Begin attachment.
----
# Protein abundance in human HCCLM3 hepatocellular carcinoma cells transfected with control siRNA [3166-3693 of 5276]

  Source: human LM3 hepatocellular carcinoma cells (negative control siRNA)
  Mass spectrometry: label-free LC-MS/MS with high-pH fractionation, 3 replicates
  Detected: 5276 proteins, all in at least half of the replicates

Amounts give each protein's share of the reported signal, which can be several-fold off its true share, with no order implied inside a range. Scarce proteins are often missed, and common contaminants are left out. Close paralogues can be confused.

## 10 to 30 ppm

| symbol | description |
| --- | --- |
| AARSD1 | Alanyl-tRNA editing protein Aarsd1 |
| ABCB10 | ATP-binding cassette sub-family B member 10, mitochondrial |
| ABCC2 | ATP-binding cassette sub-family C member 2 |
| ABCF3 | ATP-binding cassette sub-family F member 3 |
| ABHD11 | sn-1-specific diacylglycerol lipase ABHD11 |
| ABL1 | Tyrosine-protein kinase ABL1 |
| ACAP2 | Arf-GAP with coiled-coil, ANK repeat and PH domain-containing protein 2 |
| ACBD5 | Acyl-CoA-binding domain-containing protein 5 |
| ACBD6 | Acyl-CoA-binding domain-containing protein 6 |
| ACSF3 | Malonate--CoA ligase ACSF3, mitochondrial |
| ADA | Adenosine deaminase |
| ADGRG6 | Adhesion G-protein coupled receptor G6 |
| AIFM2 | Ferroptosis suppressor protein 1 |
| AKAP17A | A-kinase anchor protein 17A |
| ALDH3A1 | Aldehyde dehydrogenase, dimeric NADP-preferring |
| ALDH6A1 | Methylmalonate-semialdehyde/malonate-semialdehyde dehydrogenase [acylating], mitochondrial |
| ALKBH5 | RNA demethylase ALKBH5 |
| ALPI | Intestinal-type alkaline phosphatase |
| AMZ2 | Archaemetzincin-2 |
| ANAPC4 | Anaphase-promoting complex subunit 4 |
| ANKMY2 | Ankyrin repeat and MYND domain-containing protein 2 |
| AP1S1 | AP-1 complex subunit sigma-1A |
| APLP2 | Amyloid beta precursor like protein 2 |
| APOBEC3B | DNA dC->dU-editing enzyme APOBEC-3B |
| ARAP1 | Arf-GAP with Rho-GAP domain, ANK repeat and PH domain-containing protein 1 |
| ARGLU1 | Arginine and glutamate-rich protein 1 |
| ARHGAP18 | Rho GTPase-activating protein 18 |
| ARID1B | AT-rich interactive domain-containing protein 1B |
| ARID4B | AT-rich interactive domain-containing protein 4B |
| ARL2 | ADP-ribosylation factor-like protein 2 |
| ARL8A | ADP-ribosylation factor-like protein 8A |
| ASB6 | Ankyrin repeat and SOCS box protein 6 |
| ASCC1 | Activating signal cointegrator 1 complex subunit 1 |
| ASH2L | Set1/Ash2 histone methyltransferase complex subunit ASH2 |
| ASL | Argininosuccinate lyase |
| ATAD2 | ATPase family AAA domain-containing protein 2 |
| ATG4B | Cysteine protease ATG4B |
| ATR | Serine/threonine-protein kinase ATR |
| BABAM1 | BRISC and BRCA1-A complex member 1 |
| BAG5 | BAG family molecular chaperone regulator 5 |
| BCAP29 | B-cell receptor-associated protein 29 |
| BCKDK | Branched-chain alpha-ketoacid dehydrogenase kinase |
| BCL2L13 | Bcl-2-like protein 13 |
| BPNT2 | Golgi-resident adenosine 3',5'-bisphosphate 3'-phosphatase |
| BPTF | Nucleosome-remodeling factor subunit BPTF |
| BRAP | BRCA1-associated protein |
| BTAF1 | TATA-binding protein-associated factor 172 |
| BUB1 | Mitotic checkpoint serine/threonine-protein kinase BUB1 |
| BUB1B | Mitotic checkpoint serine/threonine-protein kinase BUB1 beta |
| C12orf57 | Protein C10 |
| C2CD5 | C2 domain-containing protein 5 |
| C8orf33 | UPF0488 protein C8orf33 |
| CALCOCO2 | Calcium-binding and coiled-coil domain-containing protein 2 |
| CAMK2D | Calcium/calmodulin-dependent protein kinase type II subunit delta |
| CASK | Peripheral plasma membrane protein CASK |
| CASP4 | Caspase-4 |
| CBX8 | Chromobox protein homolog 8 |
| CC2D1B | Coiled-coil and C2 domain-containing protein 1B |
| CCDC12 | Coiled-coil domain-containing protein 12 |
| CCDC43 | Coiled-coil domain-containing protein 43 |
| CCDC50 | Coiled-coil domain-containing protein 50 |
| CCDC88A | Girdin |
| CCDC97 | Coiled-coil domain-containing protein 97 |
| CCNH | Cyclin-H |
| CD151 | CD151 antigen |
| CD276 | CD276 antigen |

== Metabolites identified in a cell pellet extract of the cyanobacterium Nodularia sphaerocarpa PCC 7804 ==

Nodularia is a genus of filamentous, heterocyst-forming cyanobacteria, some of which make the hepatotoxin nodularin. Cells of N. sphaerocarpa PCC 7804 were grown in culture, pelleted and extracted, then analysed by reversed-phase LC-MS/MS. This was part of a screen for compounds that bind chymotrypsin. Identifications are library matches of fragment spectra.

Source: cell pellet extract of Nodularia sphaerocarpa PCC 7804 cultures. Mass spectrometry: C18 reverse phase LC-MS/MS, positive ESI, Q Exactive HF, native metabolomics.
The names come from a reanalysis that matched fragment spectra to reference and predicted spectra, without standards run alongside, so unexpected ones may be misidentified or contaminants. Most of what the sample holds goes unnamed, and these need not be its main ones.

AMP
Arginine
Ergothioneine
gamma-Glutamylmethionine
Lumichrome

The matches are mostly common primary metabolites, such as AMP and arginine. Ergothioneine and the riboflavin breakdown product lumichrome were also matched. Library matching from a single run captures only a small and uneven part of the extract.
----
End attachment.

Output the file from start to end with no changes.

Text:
# Protein abundance in human HCCLM3 hepatocellular carcinoma cells transfected with control siRNA [3166-3693 of 5276]

  Source: human LM3 hepatocellular carcinoma cells (negative control siRNA)
  Mass spectrometry: label-free LC-MS/MS with high-pH fractionation, 3 replicates
  Detected: 5276 proteins, all in at least half of the replicates

Amounts give each protein's share of the reported signal, which can be several-fold off its true share, with no order implied inside a range. Scarce proteins are often missed, and common contaminants are left out. Close paralogues can be confused.

## 10 to 30 ppm

| symbol | description |
| --- | --- |
| AARSD1 | Alanyl-tRNA editing protein Aarsd1 |
| ABCB10 | ATP-binding cassette sub-family B member 10, mitochondrial |
| ABCC2 | ATP-binding cassette sub-family C member 2 |
| ABCF3 | ATP-binding cassette sub-family F member 3 |
| ABHD11 | sn-1-specific diacylglycerol lipase ABHD11 |
| ABL1 | Tyrosine-protein kinase ABL1 |
| ACAP2 | Arf-GAP with coiled-coil, ANK repeat and PH domain-containing protein 2 |
| ACBD5 | Acyl-CoA-binding domain-containing protein 5 |
| ACBD6 | Acyl-CoA-binding domain-containing protein 6 |
| ACSF3 | Malonate--CoA ligase ACSF3, mitochondrial |
| ADA | Adenosine deaminase |
| ADGRG6 | Adhesion G-protein coupled receptor G6 |
| AIFM2 | Ferroptosis suppressor protein 1 |
| AKAP17A | A-kinase anchor protein 17A |
| ALDH3A1 | Aldehyde dehydrogenase, dimeric NADP-preferring |
| ALDH6A1 | Methylmalonate-semialdehyde/malonate-semialdehyde dehydrogenase [acylating], mitochondrial |
| ALKBH5 | RNA demethylase ALKBH5 |
| ALPI | Intestinal-type alkaline phosphatase |
| AMZ2 | Archaemetzincin-2 |
| ANAPC4 | Anaphase-promoting complex subunit 4 |
| ANKMY2 | Ankyrin repeat and MYND domain-containing protein 2 |
| AP1S1 | AP-1 complex subunit sigma-1A |
| APLP2 | Amyloid beta precursor like protein 2 |
| APOBEC3B | DNA dC->dU-editing enzyme APOBEC-3B |
| ARAP1 | Arf-GAP with Rho-GAP domain, ANK repeat and PH domain-containing protein 1 |
| ARGLU1 | Arginine and glutamate-rich protein 1 |
| ARHGAP18 | Rho GTPase-activating protein 18 |
| ARID1B | AT-rich interactive domain-containing protein 1B |
| ARID4B | AT-rich interactive domain-containing protein 4B |
| ARL2 | ADP-ribosylation factor-like protein 2 |
| ARL8A | ADP-ribosylation factor-like protein 8A |
| ASB6 | Ankyrin repeat and SOCS box protein 6 |
| ASCC1 | Activating signal cointegrator 1 complex subunit 1 |
| ASH2L | Set1/Ash2 histone methyltransferase complex subunit ASH2 |
| ASL | Argininosuccinate lyase |
| ATAD2 | ATPase family AAA domain-containing protein 2 |
| ATG4B | Cysteine protease ATG4B |
| ATR | Serine/threonine-protein kinase ATR |
| BABAM1 | BRISC and BRCA1-A complex member 1 |
| BAG5 | BAG family molecular chaperone regulator 5 |
| BCAP29 | B-cell receptor-associated protein 29 |
| BCKDK | Branched-chain alpha-ketoacid dehydrogenase kinase |
| BCL2L13 | Bcl-2-like protein 13 |
| BPNT2 | Golgi-resident adenosine 3',5'-bisphosphate 3'-phosphatase |
| BPTF | Nucleosome-remodeling factor subunit BPTF |
| BRAP | BRCA1-associated protein |
| BTAF1 | TATA-binding protein-associated factor 172 |
| BUB1 | Mitotic checkpoint serine/threonine-protein kinase BUB1 |
| BUB1B | Mitotic checkpoint serine/threonine-protein kinase BUB1 beta |
| C12orf57 | Protein C10 |
| C2CD5 | C2 domain-containing protein 5 |
| C8orf33 | UPF0488 protein C8orf33 |
| CALCOCO2 | Calcium-binding and coiled-coil domain-containing protein 2 |
| CAMK2D | Calcium/calmodulin-dependent protein kinase type II subunit delta |
| CASK | Peripheral plasma membrane protein CASK |
| CASP4 | Caspase-4 |
| CBX8 | Chromobox protein homolog 8 |
| CC2D1B | Coiled-coil and C2 domain-containing protein 1B |
| CCDC12 | Coiled-coil domain-containing protein 12 |
| CCDC43 | Coiled-coil domain-containing protein 43 |
| CCDC50 | Coiled-coil domain-containing protein 50 |
| CCDC88A | Girdin |
| CCDC97 | Coiled-coil domain-containing protein 97 |
| CCNH | Cyclin-H |
| CD151 | CD151 antigen |
| CD276 | CD276 antigen |

== Metabolites identified in a cell pellet extract of the cyanobacterium Nodularia sphaerocarpa PCC 7804 ==

Nodularia is a genus of filamentous, heterocyst-forming cyanobacteria, some of which make the hepatotoxin nodularin. Cells of N. sphaerocarpa PCC 7804 were grown in culture, pelleted and extracted, then analysed by reversed-phase LC-MS/MS. This was part of a screen for compounds that bind chymotrypsin. Identifications are library matches of fragment spectra.

Source: cell pellet extract of Nodularia sphaerocarpa PCC 7804 cultures. Mass spectrometry: C18 reverse phase LC-MS/MS, positive ESI, Q Exactive HF, native metabolomics.
The names come from a reanalysis that matched fragment spectra to reference and predicted spectra, without standards run alongside, so unexpected ones may be misidentified or contaminants. Most of what the sample holds goes unnamed, and these need not be its main ones.

AMP
Arginine
Ergothioneine
gamma-Glutamylmethionine
Lumichrome

The matches are mostly common primary metabolites, such as AMP and arginine. Ergothioneine and the riboflavin breakdown product lumichrome were also matched. Library matching from a single run captures only a small and uneven part of the extract.